Trois mélodies is a set of mélodies for solo voice and
piano, by Gabriel Fauré. It is composed of Aprčs un
rźve (Op. 7, No. 1), one of Faure's most popular vocal
pieces, Hymne (Op. 7, No. 2), and Barcarolle (Op. 7,
No. 3). The songs were written between 1870 and
"Hymne" is set to a poem by Charles Baudelaire. The
meaning of the text follows Baudelaire's ongoing theme
of paradox: the spirituality of what is sensual and the
sensuality of what is sanctified. Fauré's setting of
the text centers subtly around this idea. Hymne, just
like Aprčs un rźve, retains an ethereal mood. The
unchanged harmonic motion after "Forever hail!"
indicates the entrance to the untroubled world of
spirituality. After the word "sel" which literally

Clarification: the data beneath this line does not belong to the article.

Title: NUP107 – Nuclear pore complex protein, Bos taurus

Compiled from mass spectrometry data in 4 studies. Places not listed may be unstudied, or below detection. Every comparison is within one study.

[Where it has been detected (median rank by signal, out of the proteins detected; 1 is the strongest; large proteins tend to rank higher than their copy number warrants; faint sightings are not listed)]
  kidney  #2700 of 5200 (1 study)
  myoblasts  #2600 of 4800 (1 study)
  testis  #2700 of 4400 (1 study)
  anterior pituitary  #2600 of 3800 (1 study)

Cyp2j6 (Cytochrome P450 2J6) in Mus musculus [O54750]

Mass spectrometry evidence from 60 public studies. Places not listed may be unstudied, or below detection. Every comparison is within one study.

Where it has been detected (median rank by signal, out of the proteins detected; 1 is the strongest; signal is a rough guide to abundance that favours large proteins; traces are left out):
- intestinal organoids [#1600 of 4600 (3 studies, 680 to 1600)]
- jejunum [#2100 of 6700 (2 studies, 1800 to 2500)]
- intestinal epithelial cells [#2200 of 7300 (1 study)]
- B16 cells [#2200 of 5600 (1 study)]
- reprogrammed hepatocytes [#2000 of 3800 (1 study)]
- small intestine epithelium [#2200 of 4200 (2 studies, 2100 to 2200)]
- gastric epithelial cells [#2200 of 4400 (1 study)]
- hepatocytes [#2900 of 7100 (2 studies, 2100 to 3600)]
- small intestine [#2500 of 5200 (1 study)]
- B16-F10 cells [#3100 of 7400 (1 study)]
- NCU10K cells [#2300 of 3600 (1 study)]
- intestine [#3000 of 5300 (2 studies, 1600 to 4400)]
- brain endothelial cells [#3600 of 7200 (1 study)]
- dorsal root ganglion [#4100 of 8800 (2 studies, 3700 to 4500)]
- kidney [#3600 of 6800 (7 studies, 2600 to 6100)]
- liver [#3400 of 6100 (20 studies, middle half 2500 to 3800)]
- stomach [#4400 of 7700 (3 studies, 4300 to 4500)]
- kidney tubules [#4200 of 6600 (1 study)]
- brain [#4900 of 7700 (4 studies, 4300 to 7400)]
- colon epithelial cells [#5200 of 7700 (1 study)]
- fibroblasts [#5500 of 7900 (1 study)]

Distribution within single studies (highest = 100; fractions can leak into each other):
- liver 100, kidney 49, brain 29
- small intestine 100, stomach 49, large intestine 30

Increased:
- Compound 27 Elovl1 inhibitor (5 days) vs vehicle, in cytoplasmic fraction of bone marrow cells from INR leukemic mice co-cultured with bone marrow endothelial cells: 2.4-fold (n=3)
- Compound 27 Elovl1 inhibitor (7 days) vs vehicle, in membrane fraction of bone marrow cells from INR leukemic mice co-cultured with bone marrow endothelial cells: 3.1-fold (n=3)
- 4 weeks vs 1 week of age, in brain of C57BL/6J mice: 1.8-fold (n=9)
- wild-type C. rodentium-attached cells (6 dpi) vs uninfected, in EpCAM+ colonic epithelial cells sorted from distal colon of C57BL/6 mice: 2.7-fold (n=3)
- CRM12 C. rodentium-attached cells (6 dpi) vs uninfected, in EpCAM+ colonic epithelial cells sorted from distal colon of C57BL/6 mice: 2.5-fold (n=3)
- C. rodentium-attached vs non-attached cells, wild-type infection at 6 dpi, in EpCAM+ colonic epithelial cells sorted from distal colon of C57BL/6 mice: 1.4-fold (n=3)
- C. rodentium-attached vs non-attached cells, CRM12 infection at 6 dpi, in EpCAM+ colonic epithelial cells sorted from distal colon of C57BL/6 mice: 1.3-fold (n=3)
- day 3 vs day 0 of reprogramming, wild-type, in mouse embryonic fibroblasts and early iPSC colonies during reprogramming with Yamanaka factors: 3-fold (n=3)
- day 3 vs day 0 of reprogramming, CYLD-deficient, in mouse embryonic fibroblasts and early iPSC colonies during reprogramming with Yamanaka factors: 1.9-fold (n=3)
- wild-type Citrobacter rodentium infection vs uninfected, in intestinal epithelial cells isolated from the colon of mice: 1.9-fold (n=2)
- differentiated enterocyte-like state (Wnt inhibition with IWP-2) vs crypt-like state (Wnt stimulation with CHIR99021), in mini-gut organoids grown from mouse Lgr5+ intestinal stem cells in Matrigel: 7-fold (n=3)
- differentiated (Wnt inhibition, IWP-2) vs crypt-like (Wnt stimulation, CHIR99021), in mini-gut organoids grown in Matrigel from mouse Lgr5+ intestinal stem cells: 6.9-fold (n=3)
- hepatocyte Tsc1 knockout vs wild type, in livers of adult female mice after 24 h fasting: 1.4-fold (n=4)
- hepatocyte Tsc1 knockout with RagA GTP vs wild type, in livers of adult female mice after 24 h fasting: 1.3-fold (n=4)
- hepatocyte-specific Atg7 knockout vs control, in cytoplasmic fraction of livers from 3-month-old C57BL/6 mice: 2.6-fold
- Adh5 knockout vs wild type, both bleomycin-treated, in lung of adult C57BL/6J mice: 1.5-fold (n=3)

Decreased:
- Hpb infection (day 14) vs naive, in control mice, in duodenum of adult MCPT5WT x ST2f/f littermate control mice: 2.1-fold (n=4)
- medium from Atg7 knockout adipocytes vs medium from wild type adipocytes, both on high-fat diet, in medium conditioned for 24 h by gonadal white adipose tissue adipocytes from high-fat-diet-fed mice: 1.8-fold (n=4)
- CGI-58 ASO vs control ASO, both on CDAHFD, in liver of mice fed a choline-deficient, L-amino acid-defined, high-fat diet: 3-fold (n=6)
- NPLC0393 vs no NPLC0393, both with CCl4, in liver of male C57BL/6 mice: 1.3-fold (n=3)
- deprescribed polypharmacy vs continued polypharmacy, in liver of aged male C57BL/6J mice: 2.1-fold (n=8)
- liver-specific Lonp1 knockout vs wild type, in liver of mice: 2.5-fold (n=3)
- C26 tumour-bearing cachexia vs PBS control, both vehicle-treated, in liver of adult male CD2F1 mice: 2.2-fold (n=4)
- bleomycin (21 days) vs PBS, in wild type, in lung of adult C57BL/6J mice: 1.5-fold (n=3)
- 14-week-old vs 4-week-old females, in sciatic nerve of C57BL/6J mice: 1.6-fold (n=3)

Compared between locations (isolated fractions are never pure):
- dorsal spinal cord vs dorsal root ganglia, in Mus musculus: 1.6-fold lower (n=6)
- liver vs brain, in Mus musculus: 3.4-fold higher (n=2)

means salt but in this case refers figuratively to
something engaging, the harmony begins to change. Under
a soft, but highly chromatic piano line the stanza
about "incorruptible love" brings the song to a
dramatic climax. After this stint, the piece returns to
its tranquil state; however, the piece does end with
the melody's tonic note and the piano's leading tone
clashing for a stunning effect.
This piece is the second in the series of three and has
been arranged for Harp and Flute.